Election 2016

Who Can Free Traders Vote for in 2016? Trump, Hillary Are Dead-Set Against It.

Only Libertarian Gary Johnson supports free trade and opposes tariffs, "period."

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Zachary Moscow, Wikimedia

If the Brexit vote tells us next to nothing about domestic U.S. politics, it did reveal a strange contradiction among many left-leaning American commentators. Liberals and progressives overwhelmingly voiced solidarity with the Remain camp, often invoking as a great thing the European Union's impressive (if far from perfect) creation of a free-trade zone in which goods and services flowed freely among member states.

Ironically, many of the same people who bemoaned the Leave side winning in the United Kingdom are highly critical free-trade agreements that the United States is either already part of or trying to join. So, for instance, before the Brexit vote, an advisor for Hillary Clinton told British media that she was firmly on the Remain side of the battle: "She has always valued a strong United Kingdom in a strong EU. And she values a strong British voice in the EU." After the vote, her campaign ran an ad attacking Donald Trump for his strong support for the Leave position.

And yet, when it comes to liberalizing trade with foreign countries, both Trump and Clinton hold essentially the same position of being adamantly opposed. Trump has denounced the North American Free Trade Agreement (NAFTA), signed into law by Clinton's husband in 1993, and has said his first order of business if elected will be to renegotiate its terms or pull out of it. As it happens, Clinton has been attacking NAFTA as a mistake since at least 2007, when she first started running for president. Her campaign website for the 2008 race proclaimed, "NAFTA was negotiated more than 14 years ago, and Hillary believes it has not lived up to its promises." And at a 2007 presidential debate, she said, "NAFTA was a mistake to the extent that it did not deliver on what we had hoped it would." Indeed, she even called "for a trade timeout."

Pew Research

Let's leave aside for the moment that both Trump's and Clinton's negative evaluation of NAFTA is entirely wrong. The U.S. economy and job market flourished in the wake of its implementation in 1994 and most economists say that it has had smaller but positive effects than either its champions or detractors feared.

Clinton and Trump also see eye-to-eye on the Trans-Pacific Partnership (TPP), the other big trade deal that's front and center in the 2016 election. Trump, who in an early GOP debate didn't seem to realize that China was the target of the pact and not a participant in it, describes TPP as "a continuing rape of our country." Clinton's rhetoric is milder, but her position is just as plain. Despite supporting the Obama administration's continuing efforts to broker the 12-nation deal while secretary of state, she is now absolutely against it. "I am not in favor of what I have learned about it," she told CNN last fall:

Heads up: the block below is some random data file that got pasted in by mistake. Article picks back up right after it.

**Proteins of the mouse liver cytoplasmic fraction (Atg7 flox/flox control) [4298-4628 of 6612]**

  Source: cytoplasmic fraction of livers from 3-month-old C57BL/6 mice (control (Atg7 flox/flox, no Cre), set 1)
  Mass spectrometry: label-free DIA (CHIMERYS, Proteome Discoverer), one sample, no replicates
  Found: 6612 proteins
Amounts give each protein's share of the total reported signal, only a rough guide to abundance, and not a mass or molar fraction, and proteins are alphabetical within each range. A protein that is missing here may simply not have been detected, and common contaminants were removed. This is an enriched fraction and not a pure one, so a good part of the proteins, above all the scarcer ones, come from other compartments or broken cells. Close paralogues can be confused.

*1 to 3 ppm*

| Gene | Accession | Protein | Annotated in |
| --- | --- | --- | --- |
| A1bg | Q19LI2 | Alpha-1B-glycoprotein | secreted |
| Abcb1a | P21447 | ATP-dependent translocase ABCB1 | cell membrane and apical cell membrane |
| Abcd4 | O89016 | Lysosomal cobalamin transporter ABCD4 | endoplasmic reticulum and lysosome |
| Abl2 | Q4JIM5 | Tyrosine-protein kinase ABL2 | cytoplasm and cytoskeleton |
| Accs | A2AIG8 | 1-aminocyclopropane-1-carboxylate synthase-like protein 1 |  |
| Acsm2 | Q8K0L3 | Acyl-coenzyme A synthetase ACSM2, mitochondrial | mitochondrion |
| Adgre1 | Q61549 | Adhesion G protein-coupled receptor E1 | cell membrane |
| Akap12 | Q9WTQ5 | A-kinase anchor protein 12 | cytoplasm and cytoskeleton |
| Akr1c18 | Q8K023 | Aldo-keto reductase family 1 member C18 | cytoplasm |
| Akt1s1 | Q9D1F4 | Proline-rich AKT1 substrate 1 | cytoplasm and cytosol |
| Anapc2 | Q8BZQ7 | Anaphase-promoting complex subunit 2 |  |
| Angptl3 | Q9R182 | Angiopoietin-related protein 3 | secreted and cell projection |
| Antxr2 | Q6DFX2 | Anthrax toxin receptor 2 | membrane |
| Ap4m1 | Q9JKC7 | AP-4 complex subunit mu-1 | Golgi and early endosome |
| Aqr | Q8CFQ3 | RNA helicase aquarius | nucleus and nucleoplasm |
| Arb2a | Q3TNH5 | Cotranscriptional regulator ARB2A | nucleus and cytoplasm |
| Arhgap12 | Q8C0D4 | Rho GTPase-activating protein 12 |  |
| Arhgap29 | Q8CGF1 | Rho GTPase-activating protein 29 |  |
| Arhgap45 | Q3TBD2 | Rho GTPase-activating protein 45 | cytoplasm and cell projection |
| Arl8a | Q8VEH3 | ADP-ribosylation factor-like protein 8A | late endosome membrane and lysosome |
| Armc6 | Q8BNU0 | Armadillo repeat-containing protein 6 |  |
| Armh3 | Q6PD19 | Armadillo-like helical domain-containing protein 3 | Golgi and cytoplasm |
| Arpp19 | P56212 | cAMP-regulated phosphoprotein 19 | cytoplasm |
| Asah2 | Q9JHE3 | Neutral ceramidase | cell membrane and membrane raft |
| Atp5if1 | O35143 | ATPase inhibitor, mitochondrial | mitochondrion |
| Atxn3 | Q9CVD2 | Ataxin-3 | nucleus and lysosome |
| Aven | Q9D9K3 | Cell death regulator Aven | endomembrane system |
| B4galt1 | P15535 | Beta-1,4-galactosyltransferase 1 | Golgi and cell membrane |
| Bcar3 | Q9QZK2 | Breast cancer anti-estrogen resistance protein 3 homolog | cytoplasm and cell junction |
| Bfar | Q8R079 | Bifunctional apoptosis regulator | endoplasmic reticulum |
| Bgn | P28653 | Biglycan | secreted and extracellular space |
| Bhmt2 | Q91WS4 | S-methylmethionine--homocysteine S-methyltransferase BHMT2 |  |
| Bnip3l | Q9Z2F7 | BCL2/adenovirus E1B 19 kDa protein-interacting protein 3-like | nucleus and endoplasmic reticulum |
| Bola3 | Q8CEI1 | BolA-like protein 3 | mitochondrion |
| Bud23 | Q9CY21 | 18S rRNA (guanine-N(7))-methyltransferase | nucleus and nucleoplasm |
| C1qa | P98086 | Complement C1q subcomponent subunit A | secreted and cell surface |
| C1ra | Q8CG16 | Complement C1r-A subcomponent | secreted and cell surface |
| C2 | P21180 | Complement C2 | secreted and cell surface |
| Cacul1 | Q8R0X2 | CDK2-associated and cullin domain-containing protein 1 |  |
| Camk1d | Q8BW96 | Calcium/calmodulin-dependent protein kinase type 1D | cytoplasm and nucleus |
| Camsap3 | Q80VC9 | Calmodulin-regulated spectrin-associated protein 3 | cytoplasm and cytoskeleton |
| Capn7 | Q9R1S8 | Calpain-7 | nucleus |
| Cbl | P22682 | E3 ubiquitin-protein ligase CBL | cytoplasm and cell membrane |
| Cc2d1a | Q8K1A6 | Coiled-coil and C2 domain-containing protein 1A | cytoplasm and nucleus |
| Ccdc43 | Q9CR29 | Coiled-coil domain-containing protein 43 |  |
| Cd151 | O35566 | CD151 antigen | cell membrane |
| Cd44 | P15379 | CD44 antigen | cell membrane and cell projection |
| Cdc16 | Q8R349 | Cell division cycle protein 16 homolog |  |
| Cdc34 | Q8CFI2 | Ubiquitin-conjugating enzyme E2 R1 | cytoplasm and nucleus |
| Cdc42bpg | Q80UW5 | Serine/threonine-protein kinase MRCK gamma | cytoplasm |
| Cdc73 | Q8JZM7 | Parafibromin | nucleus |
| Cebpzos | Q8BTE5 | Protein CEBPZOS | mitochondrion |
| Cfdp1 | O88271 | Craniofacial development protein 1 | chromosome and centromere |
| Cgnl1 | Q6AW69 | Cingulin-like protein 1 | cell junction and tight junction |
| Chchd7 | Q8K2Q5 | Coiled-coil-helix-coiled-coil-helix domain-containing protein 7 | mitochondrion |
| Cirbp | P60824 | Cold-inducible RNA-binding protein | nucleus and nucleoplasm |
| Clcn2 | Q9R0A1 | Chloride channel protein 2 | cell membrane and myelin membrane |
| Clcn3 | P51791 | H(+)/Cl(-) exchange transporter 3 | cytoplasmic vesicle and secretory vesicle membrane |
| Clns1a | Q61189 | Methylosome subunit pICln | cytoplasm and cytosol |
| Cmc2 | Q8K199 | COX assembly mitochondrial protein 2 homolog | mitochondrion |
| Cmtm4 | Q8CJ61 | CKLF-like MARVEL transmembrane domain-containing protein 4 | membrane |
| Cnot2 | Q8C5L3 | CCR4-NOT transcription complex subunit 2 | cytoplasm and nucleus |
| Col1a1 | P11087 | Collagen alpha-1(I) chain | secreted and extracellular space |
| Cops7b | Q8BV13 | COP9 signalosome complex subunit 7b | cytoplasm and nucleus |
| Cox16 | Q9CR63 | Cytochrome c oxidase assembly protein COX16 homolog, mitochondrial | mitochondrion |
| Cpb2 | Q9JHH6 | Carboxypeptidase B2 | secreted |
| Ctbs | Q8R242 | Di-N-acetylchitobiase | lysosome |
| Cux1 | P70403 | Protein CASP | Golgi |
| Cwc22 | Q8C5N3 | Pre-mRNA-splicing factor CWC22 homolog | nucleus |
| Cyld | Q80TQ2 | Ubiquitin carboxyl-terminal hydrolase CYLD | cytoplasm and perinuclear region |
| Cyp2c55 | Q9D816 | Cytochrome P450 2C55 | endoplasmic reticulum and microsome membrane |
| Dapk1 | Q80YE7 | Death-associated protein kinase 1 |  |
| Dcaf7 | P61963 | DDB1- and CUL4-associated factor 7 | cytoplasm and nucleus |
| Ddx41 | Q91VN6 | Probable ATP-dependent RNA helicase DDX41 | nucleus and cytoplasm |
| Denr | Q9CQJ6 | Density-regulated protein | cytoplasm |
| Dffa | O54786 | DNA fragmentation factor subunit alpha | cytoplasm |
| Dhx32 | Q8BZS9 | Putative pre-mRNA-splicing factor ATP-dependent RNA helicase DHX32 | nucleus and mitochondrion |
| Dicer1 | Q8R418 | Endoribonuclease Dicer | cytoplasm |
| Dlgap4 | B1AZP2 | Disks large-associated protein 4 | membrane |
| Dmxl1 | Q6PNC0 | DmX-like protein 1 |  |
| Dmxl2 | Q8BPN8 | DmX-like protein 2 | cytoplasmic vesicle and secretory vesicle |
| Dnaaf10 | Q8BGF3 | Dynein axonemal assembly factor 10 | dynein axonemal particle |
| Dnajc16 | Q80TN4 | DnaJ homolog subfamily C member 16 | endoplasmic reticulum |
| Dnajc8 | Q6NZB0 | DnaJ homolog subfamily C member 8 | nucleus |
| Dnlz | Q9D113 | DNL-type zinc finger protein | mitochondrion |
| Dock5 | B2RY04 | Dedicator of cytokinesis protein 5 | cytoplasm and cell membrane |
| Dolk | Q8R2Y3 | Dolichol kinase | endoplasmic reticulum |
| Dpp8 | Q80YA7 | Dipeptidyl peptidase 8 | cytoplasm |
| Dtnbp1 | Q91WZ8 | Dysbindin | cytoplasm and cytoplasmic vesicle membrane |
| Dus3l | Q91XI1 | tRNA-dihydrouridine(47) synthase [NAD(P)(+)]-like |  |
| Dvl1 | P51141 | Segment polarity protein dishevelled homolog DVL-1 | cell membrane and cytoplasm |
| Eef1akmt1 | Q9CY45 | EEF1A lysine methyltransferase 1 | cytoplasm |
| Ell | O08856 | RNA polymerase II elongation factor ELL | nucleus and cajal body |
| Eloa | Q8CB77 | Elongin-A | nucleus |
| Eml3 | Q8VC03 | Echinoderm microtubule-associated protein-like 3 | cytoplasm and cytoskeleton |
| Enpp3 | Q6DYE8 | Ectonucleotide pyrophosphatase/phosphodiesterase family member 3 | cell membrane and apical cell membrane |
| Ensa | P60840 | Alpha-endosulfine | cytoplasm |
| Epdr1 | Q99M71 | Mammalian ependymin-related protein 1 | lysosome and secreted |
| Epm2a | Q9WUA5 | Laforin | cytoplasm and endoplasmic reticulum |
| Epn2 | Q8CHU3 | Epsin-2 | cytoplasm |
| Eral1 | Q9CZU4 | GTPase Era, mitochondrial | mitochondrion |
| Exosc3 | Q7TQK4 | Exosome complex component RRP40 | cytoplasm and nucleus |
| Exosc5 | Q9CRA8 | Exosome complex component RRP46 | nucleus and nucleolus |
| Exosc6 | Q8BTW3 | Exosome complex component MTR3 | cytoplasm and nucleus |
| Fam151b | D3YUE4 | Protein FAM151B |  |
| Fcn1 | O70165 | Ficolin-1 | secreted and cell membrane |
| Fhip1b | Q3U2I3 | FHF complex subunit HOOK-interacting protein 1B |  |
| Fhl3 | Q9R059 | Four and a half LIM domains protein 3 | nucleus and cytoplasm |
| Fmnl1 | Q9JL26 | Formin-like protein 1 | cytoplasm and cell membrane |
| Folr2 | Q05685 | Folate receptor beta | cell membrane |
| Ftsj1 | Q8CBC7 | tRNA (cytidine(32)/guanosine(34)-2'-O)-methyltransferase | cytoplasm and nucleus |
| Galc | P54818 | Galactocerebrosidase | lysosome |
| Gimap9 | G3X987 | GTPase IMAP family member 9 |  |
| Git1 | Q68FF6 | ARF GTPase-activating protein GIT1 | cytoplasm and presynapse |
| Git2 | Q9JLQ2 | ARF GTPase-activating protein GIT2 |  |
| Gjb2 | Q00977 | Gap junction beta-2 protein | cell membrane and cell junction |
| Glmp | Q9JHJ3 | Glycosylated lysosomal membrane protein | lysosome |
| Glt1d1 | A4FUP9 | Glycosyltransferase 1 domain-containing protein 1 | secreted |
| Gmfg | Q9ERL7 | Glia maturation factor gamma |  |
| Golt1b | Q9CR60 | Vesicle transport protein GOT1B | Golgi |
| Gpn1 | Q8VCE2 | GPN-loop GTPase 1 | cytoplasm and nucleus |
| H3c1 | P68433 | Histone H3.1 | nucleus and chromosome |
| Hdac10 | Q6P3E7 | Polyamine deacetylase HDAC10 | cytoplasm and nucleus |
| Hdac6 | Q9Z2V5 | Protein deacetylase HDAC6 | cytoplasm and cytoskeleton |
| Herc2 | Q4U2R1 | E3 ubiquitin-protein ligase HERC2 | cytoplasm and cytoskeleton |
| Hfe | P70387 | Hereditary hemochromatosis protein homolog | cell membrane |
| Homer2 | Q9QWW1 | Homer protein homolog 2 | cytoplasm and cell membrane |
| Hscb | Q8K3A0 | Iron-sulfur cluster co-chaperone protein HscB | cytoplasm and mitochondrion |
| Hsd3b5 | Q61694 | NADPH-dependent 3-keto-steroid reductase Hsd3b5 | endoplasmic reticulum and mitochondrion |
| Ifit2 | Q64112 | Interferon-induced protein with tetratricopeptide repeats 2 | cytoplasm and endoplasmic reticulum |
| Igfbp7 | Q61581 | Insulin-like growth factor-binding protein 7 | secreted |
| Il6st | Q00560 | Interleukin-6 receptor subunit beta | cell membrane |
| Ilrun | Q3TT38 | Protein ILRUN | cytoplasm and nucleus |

I have said from the very beginning that we had to have a trade agreement that would create good American jobs, raise wages and advance our national security and I still believe that is the high bar we have to meet… I don't believe it's going to meet the high bar I have set.

Fact-checker sites agree that Clinton has flip-flopped on this issue, almost certainly in reaction to Bernie Sanders' unrestrained and popular denunciations of anything related to free-er trade during the Democratic primaries. But there's no reason to believe she will be changing her tune anytime soon.

So both of the presumptive nominees for the two major parties are anti-free-trade deals. As important, neither of them has a kind word to say about free trade in principle. Each of them sees trade as a means by which powerful nations exert pressure on less-powerful nations to do things a certain way, whether it's pricing items so they're not competitive with American products or enacting all sorts of environmental and labor regulations that will drive up costs (that "high bar" of which Clinton speaks).

Interestingly, Donald Trump's position is actually in line with how the typical Republican feels about free trade agreements. In research released earlier this spring, Pew found that 53 percent of voters who identify as Republican or who lean Republican agree that free trade deals "have been a bad thing for the United States." Only 38 percent disagreed. When it comes to Democrats and those who lean Democrat, only 34 percent think trade deals have been a bad thing, while fully 56 percent think they have been a good thing.

Thus Trump—who has often been accused of "stealing" the Republican Party from its rightful establishment—is in lockstep with actual GOP voters. And Hillary Clinton, who bemoans the end of the United Kingdom's membership in the planet's largest free-trade zone, is at loggerheads with what the large majority of rank-and-file Democrats believe. That Democrats, long considered the party of unions and economic protectionism, actually favor free trade more than Republicans is yet one more sign that the two major parties no longer represent viable coalitions of ideologies and interest groups. The current iterations of each party traces back to the mid-1960s, when Southern Democrats started to swith allegiances and Republicans embraced Goldwaterism. What broad agreements each party reached with its constituents seem to have frayed to a point where party leadership seems to be radically out of touch with what members actually believe. That, along with general disbelief in the competency of either party to govern, explains the huge and continuing fall in voter identification with either the Dems or the Reps.